City budget OK’d; utility scrutinized
The Baldwin city budget for the 2004 fiscal year was approved by the Baldwin City Council Monday night, but not before some close scrutiny by resident Michael C. Green.
In a 5-0 vote, the council approved a budget for 2004 with net expenditures at $10.2 million, down from $15.4 million in 2003, and a mill levy of 34.309, 4.122 mills lower than 2003.
The 2004 mill levy was an additional 2.265 mills lower in the general bond and interest fund than originally expected because the state reviewed the budget and suggested a removal of $50,000 which former city administrator Larry Paine had budgeted as a contingency amount.
But during the public hearing for the budget, Green thought the council needed to take a closer look at the electrical utility and the amount of money it was making.
"The utility is something that needs to make money," he said. "I think it has a potential to be a good income-producing entity. I do not want it to continue to operate as an entity on a break-even basis."
He said he was concerned the 2004 balance showed a zero in the unencumbered cash balance for Dec. 31 category for the electric utility.
"What I would like to see for the proposed budget for 2004, instead of a zero, make it 350,000," he said. "I would like to see the electric utility make 350,000."
In 2002, the unencumbered cash balance on Dec. 31 was $347,757. The estimated cash balance for 2003 is currently $213,773, but is expected to change.
City Clerk Peggy Nichols said the electric utility is making money, but the cash balance can't be known for 2004 until the end of that year.
She said the city has to budget enough to cover unexpected expenses, because once the budget is set, the city cannot spend more than what's budgeted. But she said that doesn't mean the budgeted amount is used.
"We need to budget high enough to take care of everything we need to," she said. "That doesn't mean we'll spend it, but you still budget for it."
Mayor Ken Hayes agreed.
"We allocate line items larger so we can pay expenses if we have to," he said.
The money not spent at the end of the year is the figure in the unencumbered cash balance, Nichols said, and is considered the amount the electric utility made.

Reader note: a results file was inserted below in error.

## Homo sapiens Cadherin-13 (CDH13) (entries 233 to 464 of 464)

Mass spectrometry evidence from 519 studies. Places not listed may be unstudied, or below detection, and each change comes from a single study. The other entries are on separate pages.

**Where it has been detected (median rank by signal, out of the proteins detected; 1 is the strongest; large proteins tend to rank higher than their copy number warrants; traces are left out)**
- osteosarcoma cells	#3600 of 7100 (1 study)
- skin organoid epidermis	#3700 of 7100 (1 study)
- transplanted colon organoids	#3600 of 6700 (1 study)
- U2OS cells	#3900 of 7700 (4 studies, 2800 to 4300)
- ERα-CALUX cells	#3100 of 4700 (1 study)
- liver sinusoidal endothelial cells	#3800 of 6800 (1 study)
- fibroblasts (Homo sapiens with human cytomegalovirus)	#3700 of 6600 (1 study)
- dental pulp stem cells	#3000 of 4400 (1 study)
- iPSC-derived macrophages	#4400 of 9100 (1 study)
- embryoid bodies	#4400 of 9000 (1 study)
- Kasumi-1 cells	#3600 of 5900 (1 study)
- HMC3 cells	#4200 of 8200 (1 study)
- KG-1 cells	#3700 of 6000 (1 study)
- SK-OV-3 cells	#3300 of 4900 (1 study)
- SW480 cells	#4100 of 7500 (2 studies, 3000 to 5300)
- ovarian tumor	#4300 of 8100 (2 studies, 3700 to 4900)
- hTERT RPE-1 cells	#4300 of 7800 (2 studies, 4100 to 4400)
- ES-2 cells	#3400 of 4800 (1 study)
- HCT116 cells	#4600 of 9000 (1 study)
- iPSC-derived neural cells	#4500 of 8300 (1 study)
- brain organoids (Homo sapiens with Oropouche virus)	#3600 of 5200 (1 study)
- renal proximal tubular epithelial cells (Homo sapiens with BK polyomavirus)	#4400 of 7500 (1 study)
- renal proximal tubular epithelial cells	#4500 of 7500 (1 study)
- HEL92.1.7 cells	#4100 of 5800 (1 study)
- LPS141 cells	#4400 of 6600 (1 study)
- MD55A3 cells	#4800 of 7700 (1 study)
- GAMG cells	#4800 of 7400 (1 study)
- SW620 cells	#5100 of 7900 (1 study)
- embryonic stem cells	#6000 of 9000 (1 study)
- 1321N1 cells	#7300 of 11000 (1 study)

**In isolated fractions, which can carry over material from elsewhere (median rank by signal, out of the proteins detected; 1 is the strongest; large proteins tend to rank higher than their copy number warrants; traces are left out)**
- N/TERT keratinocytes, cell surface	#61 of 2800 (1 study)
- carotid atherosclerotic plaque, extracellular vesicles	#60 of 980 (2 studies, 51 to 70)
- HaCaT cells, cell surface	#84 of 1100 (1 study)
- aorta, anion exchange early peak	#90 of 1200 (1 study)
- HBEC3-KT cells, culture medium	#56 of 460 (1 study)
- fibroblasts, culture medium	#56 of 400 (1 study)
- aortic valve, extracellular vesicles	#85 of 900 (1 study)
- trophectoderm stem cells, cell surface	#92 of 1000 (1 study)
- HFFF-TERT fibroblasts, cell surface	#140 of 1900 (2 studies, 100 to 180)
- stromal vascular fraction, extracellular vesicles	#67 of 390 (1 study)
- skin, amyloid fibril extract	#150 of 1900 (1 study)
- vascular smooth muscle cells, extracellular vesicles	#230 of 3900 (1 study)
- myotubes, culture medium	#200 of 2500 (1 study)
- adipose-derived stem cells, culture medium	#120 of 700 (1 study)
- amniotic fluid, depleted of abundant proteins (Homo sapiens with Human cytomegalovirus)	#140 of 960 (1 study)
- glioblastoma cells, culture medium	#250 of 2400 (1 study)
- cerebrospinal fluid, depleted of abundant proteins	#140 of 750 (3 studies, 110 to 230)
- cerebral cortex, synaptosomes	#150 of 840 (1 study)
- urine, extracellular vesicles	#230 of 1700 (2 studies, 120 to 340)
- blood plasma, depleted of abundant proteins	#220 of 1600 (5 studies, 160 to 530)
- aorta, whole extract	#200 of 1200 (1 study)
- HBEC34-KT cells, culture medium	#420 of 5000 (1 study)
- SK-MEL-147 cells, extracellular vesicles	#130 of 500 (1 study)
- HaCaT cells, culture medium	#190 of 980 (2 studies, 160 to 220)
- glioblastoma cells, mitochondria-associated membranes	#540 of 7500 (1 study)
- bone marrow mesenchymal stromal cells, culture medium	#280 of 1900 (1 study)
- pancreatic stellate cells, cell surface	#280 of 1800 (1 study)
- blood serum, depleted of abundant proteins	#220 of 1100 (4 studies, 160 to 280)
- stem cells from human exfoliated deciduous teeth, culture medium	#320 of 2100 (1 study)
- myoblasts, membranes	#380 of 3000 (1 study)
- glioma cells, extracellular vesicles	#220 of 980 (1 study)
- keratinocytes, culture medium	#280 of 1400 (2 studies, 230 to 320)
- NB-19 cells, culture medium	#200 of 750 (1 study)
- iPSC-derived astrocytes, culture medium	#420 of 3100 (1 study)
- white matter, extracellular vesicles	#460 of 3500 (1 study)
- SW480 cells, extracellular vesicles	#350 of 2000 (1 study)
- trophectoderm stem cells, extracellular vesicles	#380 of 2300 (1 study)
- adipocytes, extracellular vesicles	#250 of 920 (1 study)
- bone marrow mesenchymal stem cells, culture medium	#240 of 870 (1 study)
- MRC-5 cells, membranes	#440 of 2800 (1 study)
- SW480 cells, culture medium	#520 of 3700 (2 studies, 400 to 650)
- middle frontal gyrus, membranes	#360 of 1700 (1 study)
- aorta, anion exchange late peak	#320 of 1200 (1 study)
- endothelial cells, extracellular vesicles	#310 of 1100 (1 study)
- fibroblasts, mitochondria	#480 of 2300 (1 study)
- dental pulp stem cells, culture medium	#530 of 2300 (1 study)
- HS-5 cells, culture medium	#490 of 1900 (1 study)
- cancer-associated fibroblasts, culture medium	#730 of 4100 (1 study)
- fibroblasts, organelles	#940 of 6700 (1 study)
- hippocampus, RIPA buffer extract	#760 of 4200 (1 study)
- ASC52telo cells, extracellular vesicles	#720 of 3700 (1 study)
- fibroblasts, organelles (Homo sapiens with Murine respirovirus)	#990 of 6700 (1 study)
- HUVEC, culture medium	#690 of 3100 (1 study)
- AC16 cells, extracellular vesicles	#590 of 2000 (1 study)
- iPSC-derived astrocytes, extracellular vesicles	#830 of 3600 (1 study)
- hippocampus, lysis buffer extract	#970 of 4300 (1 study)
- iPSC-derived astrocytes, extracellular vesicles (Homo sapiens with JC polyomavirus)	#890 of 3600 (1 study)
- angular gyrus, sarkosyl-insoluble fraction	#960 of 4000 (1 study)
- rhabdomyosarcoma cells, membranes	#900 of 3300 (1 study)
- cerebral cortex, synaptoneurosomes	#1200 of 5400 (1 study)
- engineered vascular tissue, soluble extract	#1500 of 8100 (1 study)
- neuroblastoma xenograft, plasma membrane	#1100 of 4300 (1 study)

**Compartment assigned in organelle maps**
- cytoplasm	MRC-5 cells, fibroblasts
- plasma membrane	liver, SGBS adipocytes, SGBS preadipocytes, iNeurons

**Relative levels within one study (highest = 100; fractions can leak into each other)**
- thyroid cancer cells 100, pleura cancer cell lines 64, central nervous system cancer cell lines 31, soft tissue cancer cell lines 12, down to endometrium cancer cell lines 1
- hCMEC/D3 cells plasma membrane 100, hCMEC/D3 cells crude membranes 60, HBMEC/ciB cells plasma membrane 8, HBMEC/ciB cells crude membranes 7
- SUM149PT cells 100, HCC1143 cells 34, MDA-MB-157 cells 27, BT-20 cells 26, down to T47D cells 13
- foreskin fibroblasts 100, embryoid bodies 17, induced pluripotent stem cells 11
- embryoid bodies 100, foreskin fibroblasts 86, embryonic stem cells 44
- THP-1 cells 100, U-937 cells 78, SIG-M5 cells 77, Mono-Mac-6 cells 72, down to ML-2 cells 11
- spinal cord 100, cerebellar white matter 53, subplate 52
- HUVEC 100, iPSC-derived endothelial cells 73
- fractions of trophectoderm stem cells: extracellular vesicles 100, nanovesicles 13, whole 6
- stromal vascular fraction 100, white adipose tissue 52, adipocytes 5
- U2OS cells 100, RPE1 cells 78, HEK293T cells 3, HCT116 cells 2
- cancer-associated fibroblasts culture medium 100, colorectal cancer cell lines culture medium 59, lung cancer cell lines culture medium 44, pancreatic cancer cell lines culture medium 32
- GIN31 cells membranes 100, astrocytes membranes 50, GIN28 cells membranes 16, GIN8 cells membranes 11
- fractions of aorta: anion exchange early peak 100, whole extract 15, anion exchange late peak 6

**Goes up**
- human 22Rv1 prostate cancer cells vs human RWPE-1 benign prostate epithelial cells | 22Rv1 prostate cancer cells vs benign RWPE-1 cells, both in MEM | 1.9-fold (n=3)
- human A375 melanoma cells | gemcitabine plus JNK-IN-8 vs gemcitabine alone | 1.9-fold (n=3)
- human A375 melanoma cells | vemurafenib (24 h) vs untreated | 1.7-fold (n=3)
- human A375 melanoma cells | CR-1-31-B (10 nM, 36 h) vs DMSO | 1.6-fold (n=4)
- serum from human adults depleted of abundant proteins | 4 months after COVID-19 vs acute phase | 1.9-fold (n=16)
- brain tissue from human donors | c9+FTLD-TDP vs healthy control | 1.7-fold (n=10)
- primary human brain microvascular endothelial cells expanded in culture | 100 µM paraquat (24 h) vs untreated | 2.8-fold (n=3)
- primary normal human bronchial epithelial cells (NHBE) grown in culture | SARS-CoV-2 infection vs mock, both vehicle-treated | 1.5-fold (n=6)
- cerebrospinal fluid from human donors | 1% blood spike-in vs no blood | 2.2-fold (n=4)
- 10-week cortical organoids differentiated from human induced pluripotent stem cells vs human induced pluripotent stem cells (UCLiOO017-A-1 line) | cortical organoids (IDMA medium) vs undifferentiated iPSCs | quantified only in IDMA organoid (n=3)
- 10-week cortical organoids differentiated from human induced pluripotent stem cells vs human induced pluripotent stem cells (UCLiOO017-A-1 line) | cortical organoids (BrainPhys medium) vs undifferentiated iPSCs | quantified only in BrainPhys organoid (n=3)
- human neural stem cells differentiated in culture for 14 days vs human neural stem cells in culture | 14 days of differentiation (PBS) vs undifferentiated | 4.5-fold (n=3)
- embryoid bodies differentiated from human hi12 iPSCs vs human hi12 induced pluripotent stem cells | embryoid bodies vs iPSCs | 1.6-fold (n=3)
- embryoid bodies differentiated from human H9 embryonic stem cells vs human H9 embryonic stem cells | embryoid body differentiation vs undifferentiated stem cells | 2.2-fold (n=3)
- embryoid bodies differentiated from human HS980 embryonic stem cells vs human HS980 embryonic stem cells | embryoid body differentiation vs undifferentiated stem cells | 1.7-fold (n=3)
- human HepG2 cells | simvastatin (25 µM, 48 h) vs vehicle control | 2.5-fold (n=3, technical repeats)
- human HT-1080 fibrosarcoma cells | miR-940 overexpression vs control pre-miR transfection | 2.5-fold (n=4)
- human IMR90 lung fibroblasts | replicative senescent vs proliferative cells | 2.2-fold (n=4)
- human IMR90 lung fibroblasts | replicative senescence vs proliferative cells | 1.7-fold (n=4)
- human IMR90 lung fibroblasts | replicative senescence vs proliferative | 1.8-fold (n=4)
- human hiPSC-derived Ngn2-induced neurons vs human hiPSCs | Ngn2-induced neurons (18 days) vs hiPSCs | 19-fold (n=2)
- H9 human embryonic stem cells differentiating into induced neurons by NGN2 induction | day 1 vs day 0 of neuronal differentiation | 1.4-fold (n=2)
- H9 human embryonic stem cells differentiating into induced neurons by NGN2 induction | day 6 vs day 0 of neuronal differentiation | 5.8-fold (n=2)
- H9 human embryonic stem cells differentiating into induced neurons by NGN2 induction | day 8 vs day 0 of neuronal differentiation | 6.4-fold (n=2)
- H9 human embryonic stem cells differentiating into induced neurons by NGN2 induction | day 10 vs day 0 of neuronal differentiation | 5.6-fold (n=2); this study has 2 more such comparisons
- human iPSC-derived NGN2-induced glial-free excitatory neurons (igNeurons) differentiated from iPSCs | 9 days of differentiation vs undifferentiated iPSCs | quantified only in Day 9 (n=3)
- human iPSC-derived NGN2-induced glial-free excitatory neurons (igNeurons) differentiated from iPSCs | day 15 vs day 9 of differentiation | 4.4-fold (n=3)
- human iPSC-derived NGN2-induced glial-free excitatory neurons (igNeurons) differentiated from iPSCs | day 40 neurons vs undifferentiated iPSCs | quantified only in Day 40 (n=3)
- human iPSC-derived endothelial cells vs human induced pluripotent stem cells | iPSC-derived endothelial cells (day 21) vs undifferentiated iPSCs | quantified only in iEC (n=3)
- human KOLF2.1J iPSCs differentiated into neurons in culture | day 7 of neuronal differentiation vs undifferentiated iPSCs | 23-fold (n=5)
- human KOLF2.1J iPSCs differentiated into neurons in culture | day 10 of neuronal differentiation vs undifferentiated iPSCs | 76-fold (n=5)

Council Member Ted Brecheisen said Baldwin also sees other benefits of the electric utility other than in a monetary figure.
"You pay no tax levy to support the street lights. That's a benefit. You pay no tax levy to support the ball field lights. That's a benefit," Brecheisen said. "I know other cities where they have a mill or two to pay for that.
"It's all kind of a balancing situation," he said. "I think we do have benefits you can't see in dollars and cents in the cash reserves."
Green said he just wanted to see the electric utility make money, and allow the community some say on how the money is budgeted.
"I would like to see the people in the community having the ability and choice to see where that money goes," he said. "We need to have some say in where the money is allocated."
In other business, the city council:
- Approved in a 5-0 vote a 12-percent increase to Baldwin retail water customers, which will increase the water rates from $4.52 to $5.07 per 100 cubic feet of water.
Utility Director Terry McKinney said the increase is needed to fund the capital water system improvement project and to cover an increase in cost for water treatment from the city of Lawrence.
- Met in executive session for 25 minutes for attorney client privilege. No action was taken following the closed session.